said second narrowband fine tuned receiver generating at least one of a frequency identification output signal, an input signal time of arrival identification output signal, an input signal pulse width identification output signal and an input signal pulse amplitude identification output signal;
said second analog-to-digital converter circuit, said second digital memory circuit, said second wideband monobit radio receiver and said second narrowband fine tuned radio receiver comprising a second cueing receiver assembly; and
said first and second cueing receiver assemblies comprise an angle of arrival determination system.
8. The digital cueing receiver apparatus of claim 1 wherein said digital memory circuit selected interval of digital converted microwave frequency analog signal input data words comprises one kilobyte.
9. The digital cueing receiver apparatus of claim 1 wherein said a digital memory circuit is configured as a parallel bits shift register.
10. The digital cueing receiver method of determining selected salient characteristics of a microwave frequency analog input signal, said method comprising the steps of:
generating digital words representing successive word segments of said microwave frequency analog input signal;
storing a succession of said digital words in a temporary storage digital memory;
transforming each input signal-determined digital word into a Fourier transformation, frequency domain signal representation using a unity magnitude related Kernel function approximation algorithm of a wide bandwidth first radio receiver;
said Fourier transformation frequency domain signal representation including a plurality of analog input signal-determined frequency components;
tuning a narrow bandwidth second radio receiver to frequencies represented in said plurality of analog input signal-determined frequency components; and
determining from signal amplitudes at each tuned frequency represented in said plurality of analog input signal-determined frequency components said selected salient characteristics of said microwave frequency analog input signal.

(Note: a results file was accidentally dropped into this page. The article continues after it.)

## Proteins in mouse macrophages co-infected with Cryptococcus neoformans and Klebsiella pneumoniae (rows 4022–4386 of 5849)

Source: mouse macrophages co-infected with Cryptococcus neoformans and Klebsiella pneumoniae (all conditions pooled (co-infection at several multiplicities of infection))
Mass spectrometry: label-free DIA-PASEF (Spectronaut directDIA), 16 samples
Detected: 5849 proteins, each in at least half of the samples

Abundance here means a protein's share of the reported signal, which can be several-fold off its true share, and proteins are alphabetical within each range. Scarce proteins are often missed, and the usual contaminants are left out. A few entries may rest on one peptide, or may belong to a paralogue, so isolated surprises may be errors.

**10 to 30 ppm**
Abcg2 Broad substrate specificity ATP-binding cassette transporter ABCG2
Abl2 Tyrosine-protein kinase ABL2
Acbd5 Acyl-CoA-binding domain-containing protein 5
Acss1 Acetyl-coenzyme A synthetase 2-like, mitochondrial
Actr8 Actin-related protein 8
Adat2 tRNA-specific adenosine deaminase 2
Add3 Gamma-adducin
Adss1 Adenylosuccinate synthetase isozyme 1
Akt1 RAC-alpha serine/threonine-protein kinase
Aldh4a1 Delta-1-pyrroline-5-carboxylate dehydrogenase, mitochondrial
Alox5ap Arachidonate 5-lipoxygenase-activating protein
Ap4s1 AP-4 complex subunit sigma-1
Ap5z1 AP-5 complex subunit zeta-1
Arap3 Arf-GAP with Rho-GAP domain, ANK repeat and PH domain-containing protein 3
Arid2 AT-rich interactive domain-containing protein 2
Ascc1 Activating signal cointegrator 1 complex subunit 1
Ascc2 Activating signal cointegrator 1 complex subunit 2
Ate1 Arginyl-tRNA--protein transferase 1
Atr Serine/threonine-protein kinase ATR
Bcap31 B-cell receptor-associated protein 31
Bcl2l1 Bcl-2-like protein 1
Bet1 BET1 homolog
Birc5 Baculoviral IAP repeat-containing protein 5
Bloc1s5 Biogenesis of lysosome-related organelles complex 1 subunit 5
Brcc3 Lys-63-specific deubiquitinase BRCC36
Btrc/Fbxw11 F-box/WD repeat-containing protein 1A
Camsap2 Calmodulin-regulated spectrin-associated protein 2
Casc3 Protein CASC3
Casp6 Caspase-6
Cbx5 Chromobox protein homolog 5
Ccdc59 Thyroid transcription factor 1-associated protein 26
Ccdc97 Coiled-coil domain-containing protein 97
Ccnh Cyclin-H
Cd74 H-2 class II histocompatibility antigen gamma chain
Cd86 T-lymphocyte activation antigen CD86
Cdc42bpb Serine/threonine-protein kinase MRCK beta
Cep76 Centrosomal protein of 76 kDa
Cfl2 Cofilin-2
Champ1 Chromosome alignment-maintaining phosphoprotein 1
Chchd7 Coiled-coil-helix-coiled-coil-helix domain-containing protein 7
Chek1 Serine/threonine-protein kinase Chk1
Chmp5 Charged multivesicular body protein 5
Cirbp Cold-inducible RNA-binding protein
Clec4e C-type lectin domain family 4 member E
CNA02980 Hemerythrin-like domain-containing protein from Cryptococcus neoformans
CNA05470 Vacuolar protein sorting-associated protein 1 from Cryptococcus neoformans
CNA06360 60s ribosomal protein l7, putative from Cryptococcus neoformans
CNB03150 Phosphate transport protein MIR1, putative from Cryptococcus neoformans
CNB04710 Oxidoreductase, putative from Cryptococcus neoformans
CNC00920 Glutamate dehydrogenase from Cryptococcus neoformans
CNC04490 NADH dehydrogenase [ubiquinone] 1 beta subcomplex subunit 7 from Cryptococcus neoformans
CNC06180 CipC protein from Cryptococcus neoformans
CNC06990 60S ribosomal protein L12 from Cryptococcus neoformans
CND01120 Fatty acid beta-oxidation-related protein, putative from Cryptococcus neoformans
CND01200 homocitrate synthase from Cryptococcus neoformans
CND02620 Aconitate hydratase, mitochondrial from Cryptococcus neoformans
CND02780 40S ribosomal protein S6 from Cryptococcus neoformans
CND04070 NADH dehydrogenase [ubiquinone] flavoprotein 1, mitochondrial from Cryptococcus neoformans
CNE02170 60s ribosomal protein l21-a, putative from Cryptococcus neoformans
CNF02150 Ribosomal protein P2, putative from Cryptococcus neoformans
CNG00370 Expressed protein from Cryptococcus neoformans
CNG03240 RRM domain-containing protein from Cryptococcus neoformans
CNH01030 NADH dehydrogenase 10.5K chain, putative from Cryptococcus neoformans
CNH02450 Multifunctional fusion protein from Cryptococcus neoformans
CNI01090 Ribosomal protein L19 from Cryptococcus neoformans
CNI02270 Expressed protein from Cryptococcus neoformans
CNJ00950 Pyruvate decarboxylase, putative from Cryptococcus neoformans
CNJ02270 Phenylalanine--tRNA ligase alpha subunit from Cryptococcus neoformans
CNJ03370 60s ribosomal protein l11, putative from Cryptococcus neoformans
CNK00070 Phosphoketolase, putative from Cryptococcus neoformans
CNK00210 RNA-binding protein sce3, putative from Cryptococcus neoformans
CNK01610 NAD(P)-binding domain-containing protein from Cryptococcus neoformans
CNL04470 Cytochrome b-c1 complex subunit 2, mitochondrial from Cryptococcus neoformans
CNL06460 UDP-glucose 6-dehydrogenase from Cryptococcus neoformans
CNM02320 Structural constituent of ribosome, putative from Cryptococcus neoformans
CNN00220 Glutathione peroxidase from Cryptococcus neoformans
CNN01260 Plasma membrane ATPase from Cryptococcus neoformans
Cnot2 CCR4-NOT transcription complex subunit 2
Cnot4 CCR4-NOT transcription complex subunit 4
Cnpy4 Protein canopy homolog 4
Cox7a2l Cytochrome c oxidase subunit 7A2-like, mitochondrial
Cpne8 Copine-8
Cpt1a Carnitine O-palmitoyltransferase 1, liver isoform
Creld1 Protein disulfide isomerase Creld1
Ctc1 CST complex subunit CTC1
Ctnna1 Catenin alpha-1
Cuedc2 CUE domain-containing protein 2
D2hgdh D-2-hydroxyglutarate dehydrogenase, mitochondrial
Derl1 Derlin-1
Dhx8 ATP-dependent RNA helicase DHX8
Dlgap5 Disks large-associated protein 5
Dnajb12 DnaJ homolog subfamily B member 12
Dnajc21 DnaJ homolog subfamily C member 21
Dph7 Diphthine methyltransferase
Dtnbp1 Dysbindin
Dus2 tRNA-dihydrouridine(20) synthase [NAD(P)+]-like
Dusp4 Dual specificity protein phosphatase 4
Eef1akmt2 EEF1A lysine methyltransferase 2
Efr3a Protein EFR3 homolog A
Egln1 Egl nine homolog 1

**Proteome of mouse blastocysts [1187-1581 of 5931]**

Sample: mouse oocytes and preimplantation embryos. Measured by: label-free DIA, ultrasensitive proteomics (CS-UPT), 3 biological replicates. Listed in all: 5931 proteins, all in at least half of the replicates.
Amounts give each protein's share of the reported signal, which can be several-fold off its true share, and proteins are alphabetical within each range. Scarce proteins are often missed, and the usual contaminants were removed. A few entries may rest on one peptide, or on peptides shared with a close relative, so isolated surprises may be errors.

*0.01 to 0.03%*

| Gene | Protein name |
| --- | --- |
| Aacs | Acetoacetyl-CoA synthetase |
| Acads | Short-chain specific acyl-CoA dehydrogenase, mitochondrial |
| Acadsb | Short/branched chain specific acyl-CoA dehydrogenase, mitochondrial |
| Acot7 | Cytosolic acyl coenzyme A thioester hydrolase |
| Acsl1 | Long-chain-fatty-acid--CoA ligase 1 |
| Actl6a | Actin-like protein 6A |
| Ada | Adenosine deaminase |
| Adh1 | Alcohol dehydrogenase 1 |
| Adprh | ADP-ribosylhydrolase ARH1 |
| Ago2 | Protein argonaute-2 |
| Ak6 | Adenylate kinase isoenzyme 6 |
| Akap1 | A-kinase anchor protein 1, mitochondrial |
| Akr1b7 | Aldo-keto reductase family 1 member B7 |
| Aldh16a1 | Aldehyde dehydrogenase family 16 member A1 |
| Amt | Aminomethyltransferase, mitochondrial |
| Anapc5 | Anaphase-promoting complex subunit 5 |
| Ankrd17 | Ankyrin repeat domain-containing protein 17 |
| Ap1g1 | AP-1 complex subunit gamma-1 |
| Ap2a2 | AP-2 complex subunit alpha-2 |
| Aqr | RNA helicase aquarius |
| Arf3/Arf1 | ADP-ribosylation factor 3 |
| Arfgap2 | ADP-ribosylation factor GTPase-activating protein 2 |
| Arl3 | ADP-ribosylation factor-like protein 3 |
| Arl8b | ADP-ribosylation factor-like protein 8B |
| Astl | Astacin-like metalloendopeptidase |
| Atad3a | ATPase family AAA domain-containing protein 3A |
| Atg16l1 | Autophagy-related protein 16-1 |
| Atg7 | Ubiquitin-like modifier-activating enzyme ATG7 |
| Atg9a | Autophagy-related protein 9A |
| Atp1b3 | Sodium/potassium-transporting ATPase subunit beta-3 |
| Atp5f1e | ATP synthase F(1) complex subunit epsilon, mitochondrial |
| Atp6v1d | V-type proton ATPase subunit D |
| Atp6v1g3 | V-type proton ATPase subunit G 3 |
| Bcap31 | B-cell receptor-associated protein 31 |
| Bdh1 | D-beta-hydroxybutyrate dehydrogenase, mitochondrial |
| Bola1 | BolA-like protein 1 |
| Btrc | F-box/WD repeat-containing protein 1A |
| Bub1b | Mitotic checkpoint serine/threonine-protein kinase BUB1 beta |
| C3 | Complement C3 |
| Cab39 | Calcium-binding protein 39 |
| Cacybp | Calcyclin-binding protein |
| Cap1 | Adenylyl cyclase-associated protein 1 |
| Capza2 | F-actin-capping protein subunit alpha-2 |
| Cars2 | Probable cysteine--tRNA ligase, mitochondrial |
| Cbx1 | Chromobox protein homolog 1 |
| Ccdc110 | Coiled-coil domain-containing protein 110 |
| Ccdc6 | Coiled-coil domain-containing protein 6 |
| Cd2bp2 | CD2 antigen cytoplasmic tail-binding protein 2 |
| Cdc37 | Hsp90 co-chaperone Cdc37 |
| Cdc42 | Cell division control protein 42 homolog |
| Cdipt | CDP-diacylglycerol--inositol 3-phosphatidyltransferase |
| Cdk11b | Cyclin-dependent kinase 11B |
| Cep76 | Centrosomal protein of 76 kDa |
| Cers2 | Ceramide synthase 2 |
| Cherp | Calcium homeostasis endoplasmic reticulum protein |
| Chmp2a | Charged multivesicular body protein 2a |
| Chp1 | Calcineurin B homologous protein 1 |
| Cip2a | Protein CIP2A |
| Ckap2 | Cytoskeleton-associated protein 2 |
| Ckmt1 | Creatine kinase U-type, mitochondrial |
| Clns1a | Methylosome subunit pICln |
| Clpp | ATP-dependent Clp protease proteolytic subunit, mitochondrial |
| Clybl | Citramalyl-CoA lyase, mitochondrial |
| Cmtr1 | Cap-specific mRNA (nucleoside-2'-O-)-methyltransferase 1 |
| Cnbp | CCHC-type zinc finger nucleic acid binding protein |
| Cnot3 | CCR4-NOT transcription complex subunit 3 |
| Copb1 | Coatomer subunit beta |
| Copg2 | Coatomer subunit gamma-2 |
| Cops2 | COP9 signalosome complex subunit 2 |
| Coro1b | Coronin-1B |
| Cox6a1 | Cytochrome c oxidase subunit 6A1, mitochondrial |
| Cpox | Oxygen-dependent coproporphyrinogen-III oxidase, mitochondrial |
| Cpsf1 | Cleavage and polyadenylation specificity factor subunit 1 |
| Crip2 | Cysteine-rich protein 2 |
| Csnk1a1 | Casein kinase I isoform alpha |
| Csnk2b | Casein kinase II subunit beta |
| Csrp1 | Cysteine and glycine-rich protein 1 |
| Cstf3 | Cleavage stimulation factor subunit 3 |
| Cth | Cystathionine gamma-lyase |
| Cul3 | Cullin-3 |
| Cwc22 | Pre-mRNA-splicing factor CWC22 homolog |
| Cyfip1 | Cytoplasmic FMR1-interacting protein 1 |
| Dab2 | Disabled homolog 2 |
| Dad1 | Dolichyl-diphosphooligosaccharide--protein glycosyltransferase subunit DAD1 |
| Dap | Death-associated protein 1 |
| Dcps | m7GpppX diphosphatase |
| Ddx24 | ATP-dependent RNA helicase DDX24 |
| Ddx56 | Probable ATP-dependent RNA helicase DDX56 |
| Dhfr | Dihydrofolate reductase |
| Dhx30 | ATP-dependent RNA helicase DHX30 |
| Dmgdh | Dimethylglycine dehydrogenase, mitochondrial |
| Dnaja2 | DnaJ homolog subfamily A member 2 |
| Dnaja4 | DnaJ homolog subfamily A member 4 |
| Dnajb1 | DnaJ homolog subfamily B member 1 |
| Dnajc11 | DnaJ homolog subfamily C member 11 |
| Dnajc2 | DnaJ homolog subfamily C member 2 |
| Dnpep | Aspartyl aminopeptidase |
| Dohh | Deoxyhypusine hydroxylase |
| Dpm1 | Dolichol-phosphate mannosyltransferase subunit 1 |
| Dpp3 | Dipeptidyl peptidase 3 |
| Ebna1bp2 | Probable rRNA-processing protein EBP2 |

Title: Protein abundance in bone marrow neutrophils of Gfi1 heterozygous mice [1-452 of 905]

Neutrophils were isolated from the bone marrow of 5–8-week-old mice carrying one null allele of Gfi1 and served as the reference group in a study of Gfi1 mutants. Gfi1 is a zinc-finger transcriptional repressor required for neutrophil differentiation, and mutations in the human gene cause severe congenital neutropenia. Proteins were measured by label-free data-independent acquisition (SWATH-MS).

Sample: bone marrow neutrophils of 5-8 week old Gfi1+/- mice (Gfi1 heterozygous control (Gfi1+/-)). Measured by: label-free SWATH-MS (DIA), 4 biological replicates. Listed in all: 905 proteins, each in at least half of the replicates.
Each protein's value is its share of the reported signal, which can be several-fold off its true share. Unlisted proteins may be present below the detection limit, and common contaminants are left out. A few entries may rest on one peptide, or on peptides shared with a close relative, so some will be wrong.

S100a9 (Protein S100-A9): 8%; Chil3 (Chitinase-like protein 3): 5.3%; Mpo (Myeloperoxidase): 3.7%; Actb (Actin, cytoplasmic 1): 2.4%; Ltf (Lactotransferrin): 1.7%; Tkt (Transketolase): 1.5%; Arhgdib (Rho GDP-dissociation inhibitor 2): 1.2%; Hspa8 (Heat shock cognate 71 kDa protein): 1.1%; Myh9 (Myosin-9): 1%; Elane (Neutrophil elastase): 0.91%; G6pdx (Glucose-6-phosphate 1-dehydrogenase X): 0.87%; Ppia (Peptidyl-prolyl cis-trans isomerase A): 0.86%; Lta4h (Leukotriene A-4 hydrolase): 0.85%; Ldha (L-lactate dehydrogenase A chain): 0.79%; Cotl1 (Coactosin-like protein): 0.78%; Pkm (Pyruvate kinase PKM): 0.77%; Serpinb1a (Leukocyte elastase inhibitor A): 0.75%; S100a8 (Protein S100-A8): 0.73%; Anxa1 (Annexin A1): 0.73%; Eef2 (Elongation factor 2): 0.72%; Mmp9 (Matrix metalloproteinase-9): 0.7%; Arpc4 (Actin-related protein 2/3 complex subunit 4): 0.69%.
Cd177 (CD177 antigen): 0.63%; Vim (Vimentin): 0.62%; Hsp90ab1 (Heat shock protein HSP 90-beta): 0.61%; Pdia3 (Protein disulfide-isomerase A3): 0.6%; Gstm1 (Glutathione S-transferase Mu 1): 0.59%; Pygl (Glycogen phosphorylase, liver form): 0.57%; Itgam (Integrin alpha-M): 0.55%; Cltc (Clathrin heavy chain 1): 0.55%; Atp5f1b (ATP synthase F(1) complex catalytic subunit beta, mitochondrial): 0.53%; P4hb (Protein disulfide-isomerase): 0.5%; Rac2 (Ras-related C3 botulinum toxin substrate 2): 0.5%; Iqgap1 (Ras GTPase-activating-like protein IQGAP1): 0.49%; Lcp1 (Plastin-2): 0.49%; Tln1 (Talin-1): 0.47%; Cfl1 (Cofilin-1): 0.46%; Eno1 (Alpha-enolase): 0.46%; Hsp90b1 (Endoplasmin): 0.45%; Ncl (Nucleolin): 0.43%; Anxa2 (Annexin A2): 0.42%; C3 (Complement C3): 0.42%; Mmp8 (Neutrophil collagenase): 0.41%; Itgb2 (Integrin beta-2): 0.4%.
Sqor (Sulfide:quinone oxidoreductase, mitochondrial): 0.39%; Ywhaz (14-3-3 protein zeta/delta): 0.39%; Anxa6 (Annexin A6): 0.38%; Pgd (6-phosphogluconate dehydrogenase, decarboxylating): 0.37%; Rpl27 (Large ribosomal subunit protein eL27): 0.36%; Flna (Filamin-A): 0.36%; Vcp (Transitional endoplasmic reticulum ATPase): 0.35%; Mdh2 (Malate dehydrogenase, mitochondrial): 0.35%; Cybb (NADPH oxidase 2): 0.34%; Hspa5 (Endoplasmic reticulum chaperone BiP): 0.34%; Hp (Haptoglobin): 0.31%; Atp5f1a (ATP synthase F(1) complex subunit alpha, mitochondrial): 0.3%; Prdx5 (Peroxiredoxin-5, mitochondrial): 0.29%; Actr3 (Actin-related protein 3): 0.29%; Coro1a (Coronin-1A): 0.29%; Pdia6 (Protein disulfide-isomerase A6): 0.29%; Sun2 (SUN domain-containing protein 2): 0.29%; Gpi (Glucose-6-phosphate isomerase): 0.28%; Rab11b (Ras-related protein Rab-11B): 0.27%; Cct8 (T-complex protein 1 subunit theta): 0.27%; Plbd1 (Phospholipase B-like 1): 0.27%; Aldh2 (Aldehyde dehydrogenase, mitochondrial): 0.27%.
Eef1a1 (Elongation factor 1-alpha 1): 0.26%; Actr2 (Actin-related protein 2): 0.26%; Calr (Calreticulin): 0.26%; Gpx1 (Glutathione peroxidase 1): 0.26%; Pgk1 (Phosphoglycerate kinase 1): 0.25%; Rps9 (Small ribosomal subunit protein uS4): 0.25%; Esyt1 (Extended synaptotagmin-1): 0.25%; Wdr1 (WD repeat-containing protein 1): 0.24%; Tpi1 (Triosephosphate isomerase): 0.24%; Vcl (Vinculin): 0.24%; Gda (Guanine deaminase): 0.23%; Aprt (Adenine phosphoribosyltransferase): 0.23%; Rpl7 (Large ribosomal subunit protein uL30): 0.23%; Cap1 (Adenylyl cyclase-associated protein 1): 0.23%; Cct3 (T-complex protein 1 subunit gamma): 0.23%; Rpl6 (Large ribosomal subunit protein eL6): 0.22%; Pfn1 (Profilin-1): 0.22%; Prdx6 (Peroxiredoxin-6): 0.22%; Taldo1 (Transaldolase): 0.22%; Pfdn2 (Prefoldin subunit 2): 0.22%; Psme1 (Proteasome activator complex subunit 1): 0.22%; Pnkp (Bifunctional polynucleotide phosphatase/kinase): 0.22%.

11. The digital cueing receiver method of determining selected salient characteristics of a microwave frequency analog input signal of claim 10 wherein said step of generating digital words representing successive word segments of said microwave frequency analog input signal includes processing said microwave frequency analog input signal using an analog-to-digital converter circuit.
12. The digital cueing receiver method of determining selected salient characteristics of a microwave frequency analog input signal of claim 10 wherein said step of storing a succession of said digital words in a temporary storage digital memory includes storing each successive digital word for a time duration enabling accomplishing of said step of tuning a narrow bandwidth second radio receiver to a selected frequency.
13. The digital cueing receiver method of determining selected salient characteristics of a microwave frequency analog input signal of claim 10 wherein said unity magnitude related Kernel function approximation algorithm of a wide bandwidth first radio receiver includes Kernel function magnitudes of ±1±j.
14. The digital cueing receiver method of determining selected salient characteristics of a microwave frequency analog input signal of claim 10 wherein said step of tuning a narrow bandwidth second radio receiver to each frequency represented in said plurality of analog input signal-determined frequency components comprises tuning said second radio receiver in a time sequenced plurality of differing radio frequency settings.
15. The digital cueing receiver method of determining selected salient characteristics of a microwave frequency analog input signal of claim 10 wherein said step of determining from signal amplitudes at each frequency represented in said plurality of analog input signal-determined frequency components said selected salient characteristics of said microwave frequency analog input signal includes measuring analog input signal determined frequency components characteristics relating to one of analog input signal frequency, analog input signal time of arrival, analog input signal pulse width and analog input signal pulse amplitude.
16. The method of analyzing an analog input signal comprising the steps of:
tuning a fine tuned narrow band radio receiver to successive signal component frequencies of said analog input signal;
measuring selected characteristics of said analog input signal at each of said fine tuned narrow band radio receiver accessed signal component frequencies; and
identifying, using a mathematical multiplication-free Fourier transformation algorithm operating on digitally stored samples of said analog input signal, each of said successive analog input signal component frequencies to be accessed by said fine tuned narrow band radio receiver.